But should you navigate your way into the building, follow an unpromising corridor and climb some steep stairs, you will come out into a bright, spacious room with fantastic views.
But can the food live up to the surroundings?
The brasserie is surprisingly large, and it’s popular with parents as there feels plenty of space for children and it doesn’t get too noisy.
At the weekends it’s a popular nightspot for those who feel a little old for Pier Pressure, so maybe Bethan and I will do a review of the evening food and music sometime.
It also offers the best value pizza deal for miles.
They make their own dough, cook it the Neapolitan way (stone-baked) and the creative toppings are very tasty.
We think Baravin (http://aberfoodblog.com/baravin/) shades them on quality, but when you realise a Baravin pizza is £12, and the Pier offers two pizzas and a bottle of good wine for £22.50, it’s hard to know what to do (Hmm, we need to review Pier pizzas too.)
The brasserie offers an evening menu, which is slightly fancier and slightly pricier – lamb shank (£13), hoisin duck (£17), sirloin (£18).
But we’re the Ladies Who Lunch, so we were on the daytime menu.
Bethan’s nephews (birthday treat) were excited by the sound of an 8oz burger (“Sounds like grown-up food” – in a good way)
But they were a little frightened of “smoked bacon”, “Monterey Jack cheese” and “caramelized red onion chutney” (“Sounds like grown-up food” – in a bad way).
These fears vanished once they started eating.
The bacon and cheese really added to the aroma, and brought out the beefy flavour.
I had a bite and it was surprisingly lean.
The brioche bun was a nice touch, and they waxed lyrical about the flavour for some time (“11 out of 10”, “Best burger ever”, “This place is great”, etc)
The chips were superb too – proper deep-fried chip shop fare when so many places do them in the oven.
So that was the kids happy – what about the adults?
And I’m sad to say, we were less knocked-out.
The daytime menu is a little boring, in two main sections of “Favourites” and “Best Sellers” (surely “Best Sellers” are “Favourites”?)
Cottage Pie, Beef Lasagne and curry are usually “Favourites” with the kitchen as they’re nice and easy to microwave. There wasn’t a great deal for the adventurous diner.
But my interest was piqued by the “Tex Mex Platter” (not sure how this differs from “Fajitas”)
This should come to the table sizzling (as it says on the menu), but it was silent.
That was OK – sizzling fajitas are only essential if you’re on a slightly dull first date – because the chicken, peppers and mushrooms were well-seasoned and there was plenty of them
I would have preferred four smaller tortillas, as when fully-loaded, the Pier’s fajitas are huge and tricky to eat.
Salsa was pleasingly hot, the cooling sour cream was welcome, and by my second tortilla my mouth was warming up nicely.
It wasn’t the best fajitas I’ve ever had, but I enjoyed them, it was a change, and good value at £8.
I don’t think Bethan was as satisfied with her “Famous” battered fish.
Like the boys, she loved the chips, and it looked the business with a mighty piece of fish.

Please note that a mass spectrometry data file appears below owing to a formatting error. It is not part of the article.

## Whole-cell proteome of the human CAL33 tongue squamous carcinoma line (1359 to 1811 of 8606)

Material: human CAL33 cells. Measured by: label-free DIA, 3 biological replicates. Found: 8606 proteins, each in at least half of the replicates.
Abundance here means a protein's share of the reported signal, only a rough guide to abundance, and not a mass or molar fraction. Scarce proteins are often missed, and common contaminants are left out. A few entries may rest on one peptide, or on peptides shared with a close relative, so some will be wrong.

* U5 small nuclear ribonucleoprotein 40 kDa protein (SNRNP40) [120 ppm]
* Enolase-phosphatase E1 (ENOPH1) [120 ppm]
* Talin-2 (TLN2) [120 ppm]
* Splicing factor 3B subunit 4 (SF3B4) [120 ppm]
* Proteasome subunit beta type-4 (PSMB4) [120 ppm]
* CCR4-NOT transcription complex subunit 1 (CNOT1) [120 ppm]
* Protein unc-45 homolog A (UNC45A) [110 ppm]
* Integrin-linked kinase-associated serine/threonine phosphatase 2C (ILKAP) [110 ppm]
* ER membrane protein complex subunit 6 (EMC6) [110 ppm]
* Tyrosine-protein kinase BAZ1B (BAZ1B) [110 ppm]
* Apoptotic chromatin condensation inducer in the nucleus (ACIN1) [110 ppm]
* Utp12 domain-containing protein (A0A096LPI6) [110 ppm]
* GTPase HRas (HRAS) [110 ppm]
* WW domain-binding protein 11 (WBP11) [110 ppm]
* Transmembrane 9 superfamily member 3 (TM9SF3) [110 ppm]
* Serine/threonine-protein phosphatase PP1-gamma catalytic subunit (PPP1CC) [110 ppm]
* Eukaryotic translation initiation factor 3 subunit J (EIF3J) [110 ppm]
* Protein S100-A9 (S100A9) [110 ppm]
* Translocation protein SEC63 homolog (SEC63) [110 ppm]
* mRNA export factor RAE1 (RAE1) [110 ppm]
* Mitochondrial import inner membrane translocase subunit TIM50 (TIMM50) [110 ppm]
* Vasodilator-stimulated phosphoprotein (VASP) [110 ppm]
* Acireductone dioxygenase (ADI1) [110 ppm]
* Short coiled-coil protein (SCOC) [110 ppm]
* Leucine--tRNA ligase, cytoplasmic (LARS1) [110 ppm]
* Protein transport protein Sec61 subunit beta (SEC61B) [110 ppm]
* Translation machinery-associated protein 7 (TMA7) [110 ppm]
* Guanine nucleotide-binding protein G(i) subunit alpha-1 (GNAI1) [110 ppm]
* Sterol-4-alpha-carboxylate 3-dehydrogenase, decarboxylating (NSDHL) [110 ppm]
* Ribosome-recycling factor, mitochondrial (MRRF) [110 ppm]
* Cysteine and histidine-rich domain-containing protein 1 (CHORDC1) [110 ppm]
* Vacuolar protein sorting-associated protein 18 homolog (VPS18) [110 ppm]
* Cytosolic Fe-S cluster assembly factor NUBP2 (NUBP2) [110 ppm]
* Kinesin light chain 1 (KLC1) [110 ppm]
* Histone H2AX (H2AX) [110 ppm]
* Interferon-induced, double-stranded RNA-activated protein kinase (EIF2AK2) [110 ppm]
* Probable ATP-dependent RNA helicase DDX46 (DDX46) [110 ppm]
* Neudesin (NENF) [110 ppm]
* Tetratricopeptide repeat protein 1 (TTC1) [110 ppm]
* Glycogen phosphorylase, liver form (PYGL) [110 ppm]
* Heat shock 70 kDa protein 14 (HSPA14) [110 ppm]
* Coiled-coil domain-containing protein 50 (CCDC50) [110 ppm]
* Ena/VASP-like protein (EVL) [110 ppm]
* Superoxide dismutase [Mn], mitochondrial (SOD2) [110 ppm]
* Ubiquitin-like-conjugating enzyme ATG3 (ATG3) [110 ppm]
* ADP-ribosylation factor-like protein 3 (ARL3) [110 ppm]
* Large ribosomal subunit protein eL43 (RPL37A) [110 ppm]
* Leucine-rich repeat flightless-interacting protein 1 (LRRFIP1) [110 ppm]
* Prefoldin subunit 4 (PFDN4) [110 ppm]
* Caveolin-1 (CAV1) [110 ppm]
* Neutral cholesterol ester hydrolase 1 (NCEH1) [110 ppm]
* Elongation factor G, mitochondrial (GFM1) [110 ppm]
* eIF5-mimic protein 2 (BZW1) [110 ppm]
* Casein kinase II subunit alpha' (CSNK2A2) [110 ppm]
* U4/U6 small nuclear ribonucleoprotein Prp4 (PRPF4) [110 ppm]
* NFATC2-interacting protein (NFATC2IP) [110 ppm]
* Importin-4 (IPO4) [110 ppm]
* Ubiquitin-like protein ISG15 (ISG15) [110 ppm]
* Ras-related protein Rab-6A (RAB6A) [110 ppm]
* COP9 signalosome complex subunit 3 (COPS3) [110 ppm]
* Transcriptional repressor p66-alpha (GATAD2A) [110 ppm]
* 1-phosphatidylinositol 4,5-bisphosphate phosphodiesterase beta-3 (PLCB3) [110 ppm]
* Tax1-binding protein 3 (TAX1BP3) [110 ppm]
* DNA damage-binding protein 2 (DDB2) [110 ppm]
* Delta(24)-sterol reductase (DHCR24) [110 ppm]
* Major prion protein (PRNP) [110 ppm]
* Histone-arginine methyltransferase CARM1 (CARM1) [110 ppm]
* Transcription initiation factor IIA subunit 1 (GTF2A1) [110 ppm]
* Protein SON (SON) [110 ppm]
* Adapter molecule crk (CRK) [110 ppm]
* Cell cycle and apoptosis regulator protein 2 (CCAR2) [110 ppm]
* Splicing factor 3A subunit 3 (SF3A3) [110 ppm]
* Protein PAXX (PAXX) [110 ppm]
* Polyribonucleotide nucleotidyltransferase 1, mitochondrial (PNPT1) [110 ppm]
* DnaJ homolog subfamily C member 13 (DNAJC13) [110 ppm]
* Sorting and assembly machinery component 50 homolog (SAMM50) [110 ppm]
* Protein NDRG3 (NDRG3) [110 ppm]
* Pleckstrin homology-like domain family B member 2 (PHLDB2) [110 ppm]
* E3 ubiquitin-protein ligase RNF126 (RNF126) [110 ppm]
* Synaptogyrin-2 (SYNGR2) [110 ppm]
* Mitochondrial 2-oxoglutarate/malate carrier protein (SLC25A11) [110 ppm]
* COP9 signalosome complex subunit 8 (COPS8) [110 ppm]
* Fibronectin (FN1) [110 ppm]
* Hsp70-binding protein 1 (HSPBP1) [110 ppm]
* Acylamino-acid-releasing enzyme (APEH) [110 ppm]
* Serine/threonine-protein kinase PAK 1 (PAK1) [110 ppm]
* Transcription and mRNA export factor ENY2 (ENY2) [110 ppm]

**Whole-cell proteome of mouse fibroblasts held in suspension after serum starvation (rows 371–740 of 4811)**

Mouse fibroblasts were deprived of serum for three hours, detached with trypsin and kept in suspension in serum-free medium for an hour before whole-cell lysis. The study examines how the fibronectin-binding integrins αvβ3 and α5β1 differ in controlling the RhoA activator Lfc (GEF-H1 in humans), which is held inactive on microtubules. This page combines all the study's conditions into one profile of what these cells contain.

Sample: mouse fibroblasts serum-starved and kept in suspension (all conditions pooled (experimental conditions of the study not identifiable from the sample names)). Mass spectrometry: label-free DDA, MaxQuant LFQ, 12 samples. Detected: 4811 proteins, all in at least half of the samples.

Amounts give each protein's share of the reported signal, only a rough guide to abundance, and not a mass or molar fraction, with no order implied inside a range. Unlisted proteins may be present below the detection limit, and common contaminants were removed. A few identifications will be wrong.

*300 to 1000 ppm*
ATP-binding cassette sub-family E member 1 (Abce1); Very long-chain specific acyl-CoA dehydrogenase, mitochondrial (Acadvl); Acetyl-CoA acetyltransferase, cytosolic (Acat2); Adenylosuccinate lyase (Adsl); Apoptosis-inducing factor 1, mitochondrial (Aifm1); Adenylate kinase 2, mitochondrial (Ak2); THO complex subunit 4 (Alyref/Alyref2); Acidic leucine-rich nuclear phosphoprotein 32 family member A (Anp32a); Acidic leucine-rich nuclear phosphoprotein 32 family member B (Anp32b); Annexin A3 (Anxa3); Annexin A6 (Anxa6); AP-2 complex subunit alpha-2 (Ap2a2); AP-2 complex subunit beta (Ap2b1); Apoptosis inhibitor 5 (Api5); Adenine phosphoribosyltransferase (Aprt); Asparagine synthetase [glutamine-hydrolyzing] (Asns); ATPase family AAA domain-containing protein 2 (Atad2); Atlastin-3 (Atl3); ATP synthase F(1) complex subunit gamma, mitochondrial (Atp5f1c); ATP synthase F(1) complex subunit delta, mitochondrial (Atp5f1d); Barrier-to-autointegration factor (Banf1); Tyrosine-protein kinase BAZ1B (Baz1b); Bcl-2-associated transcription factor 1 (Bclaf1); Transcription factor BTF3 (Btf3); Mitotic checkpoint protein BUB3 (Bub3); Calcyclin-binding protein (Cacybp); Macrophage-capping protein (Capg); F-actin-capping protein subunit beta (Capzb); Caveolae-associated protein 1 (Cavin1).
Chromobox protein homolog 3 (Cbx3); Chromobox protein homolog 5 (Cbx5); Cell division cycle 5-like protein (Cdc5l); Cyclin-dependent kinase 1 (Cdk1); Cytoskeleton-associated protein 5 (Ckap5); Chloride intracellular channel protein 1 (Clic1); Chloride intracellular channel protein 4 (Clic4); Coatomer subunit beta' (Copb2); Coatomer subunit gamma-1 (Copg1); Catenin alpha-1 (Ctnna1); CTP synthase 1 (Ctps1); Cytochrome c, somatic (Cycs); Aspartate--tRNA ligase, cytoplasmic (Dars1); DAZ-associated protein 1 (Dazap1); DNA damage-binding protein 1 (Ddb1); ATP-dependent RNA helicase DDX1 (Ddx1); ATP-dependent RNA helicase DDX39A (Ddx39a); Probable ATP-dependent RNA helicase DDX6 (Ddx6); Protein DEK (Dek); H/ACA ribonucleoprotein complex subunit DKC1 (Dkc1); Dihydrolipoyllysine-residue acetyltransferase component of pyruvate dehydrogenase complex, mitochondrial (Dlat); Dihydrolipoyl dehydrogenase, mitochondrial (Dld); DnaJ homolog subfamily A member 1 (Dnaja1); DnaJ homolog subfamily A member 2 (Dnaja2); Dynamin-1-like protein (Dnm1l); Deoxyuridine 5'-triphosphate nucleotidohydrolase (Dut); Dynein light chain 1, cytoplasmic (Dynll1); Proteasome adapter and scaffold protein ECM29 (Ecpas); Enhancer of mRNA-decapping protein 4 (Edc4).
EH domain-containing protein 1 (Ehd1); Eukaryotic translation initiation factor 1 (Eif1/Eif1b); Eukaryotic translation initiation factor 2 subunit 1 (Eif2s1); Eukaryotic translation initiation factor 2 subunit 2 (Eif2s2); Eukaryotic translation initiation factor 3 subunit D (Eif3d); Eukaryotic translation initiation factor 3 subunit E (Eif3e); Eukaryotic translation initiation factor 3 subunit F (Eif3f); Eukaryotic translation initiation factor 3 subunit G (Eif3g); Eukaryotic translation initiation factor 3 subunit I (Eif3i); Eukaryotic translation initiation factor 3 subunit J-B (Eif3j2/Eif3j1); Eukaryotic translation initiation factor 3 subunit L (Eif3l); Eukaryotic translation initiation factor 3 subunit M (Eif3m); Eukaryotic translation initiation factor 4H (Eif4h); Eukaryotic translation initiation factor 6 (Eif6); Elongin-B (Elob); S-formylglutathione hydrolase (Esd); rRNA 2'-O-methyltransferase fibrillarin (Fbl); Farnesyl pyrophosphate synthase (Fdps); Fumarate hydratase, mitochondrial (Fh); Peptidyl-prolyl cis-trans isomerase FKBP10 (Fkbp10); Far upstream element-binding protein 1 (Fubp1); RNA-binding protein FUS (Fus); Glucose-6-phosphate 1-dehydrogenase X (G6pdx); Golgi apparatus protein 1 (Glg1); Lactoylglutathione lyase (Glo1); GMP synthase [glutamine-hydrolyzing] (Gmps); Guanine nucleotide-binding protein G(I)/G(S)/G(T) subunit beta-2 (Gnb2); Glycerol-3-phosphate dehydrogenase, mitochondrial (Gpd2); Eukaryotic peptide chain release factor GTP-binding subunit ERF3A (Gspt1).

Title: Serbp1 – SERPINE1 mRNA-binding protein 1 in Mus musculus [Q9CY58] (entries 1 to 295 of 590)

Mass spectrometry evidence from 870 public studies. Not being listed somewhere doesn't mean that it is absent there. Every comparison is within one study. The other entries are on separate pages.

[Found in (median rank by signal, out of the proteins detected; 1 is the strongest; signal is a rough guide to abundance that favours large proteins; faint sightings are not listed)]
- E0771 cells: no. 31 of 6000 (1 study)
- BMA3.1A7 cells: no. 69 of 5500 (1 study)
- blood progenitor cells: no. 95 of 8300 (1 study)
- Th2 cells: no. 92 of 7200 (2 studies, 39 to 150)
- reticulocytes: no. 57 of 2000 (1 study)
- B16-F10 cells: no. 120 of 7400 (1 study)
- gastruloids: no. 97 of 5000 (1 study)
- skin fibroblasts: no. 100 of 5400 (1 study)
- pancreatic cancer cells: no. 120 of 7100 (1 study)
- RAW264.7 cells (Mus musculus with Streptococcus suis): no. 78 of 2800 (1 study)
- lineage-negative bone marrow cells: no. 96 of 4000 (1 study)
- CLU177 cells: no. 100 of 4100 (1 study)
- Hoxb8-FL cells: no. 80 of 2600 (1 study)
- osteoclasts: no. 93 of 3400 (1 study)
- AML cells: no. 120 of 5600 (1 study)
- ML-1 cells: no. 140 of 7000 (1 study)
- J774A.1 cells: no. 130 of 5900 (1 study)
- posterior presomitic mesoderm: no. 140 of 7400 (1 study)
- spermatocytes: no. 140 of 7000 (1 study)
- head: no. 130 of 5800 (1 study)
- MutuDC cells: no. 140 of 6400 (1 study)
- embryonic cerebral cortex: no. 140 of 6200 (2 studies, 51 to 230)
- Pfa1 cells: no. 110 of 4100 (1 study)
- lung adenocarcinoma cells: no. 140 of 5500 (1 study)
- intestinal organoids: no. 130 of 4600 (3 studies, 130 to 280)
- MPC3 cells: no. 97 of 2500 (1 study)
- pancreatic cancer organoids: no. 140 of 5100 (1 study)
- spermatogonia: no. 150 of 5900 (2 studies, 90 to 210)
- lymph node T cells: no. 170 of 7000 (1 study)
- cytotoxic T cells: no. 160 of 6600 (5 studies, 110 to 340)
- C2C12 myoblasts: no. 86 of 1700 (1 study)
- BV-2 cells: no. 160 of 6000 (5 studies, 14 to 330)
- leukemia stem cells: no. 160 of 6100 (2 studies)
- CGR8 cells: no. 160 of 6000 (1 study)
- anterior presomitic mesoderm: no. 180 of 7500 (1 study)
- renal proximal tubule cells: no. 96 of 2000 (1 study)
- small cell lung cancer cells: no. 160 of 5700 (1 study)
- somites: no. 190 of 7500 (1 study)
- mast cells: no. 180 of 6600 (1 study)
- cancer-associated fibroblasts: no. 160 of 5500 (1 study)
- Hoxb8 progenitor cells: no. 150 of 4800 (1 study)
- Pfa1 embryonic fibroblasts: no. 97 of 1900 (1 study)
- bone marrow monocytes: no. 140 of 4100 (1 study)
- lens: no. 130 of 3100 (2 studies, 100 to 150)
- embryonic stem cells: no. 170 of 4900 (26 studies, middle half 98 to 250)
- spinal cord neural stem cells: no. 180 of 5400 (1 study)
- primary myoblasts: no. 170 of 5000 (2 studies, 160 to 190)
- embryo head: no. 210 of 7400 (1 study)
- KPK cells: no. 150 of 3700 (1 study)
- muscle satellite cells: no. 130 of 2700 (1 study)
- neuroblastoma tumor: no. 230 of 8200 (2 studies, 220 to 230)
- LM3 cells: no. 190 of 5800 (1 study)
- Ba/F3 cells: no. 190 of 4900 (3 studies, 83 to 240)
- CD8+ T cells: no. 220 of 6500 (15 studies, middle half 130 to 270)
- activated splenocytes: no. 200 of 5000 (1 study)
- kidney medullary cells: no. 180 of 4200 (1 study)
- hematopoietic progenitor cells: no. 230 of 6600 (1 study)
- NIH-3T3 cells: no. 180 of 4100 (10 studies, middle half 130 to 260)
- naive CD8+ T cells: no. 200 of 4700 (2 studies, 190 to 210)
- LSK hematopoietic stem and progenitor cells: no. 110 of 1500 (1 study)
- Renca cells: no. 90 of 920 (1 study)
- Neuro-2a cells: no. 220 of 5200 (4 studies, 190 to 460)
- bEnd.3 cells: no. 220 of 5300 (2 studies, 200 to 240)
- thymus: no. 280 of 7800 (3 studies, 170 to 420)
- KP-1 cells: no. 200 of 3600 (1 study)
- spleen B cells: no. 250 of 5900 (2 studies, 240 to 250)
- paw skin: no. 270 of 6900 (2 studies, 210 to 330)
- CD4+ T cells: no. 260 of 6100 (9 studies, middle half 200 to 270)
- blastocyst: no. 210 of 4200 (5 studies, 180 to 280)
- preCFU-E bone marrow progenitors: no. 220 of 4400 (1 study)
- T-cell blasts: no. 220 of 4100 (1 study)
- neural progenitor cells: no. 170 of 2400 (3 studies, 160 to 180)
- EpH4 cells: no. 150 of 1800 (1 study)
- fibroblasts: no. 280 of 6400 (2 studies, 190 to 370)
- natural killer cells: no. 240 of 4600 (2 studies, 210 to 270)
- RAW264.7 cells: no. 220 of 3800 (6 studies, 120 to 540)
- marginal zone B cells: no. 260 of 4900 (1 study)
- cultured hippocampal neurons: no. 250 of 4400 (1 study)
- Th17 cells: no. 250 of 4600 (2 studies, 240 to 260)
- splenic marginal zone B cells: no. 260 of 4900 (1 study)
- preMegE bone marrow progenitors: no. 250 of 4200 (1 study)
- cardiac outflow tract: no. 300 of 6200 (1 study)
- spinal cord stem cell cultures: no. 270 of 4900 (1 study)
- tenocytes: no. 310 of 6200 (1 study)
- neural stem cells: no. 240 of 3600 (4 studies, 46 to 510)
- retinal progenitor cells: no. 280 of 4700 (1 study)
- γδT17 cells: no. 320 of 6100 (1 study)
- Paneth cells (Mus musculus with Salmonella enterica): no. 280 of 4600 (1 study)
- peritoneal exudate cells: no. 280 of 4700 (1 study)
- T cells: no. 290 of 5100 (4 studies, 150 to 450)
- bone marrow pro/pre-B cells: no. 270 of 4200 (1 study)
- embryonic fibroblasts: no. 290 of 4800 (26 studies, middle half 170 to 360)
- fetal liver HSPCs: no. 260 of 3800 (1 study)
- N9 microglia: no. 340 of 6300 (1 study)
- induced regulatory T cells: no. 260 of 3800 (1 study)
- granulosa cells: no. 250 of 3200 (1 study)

But the batter wasn’t cooked sufficiently and lacked that crucial crisp lightness, while the fish was – gasp – ‘mushy’. Oh dear.
I wonder if my fajitas were ready early and the fish had to go before it was quite done?
Once we’d eaten that lot, we were certainly all pretty full.
But the nephews wouldn’t hear of missing dessert as I had told them of the “Rocky Road Cheesecake”.
Although no longer on the menu, Rhys thought the replacement, “Rocky Road Chocolate Brownie”, sounded even better.
This was the best dessert, and it is very impressive.
It had crunch and it had soft marshmallows; it had the bitterness of the chocolate balanced with the sweetness of the brownie.
The vanilla ice cream, while not top notch, was a pleasant counterpoint.
Bethan & I decided to share a dessert, and the Chocolate Fudge Cake seemed to call our names.
And maybe we’re a bit jaded, but it was only all right.
Not terribly choccy, and lacking in the sophistication and visual appeal of Rhys’ Rocky Road.
So the adults felt a bit ho-hum, but the kids were delighted.
And since it was their birthday treat, that’s the important thing.
One thing that often only gets mentioned when it goes badly is the service, but the Brasserie staff show how it should be done.
The manager, Emanuel, always seems to be there and is always friendly and charming – he’s particularly good with the kids.
And he doesn’t seem to mind that everyone thinks he’s French, when in fact he is all of Aber’s Maltese community.
The other waitresses were efficient and friendly too, and the kitchen had the food out in just the right amount of time.
No one hurries you and you feel a welcome guest.
A bill of £50 for four full, happy people seemed quite fair.
As we drove past McDonalds on the way home Rhys called out “The Pier does better burgers than you!” and the part of me that reads the Guardian was pleased somehow.
We’ll be going back, probably in the summer when the terrace right at the end of the pier is open.
If you’ve never been to the brasserie, I urge you to give it a go.
But I would recommend that, to get the best bang per buck, you should stick to the pizza special or Sunday lunch, although my nephews would disagree.
The Pier Brasserie
The Royal Pier Marine Terrace
Aberystwyth SY23 2AZ
01970 636123 http://www.royalpier.co.uk/brasserie-restaurant/restaurants-aberystwyth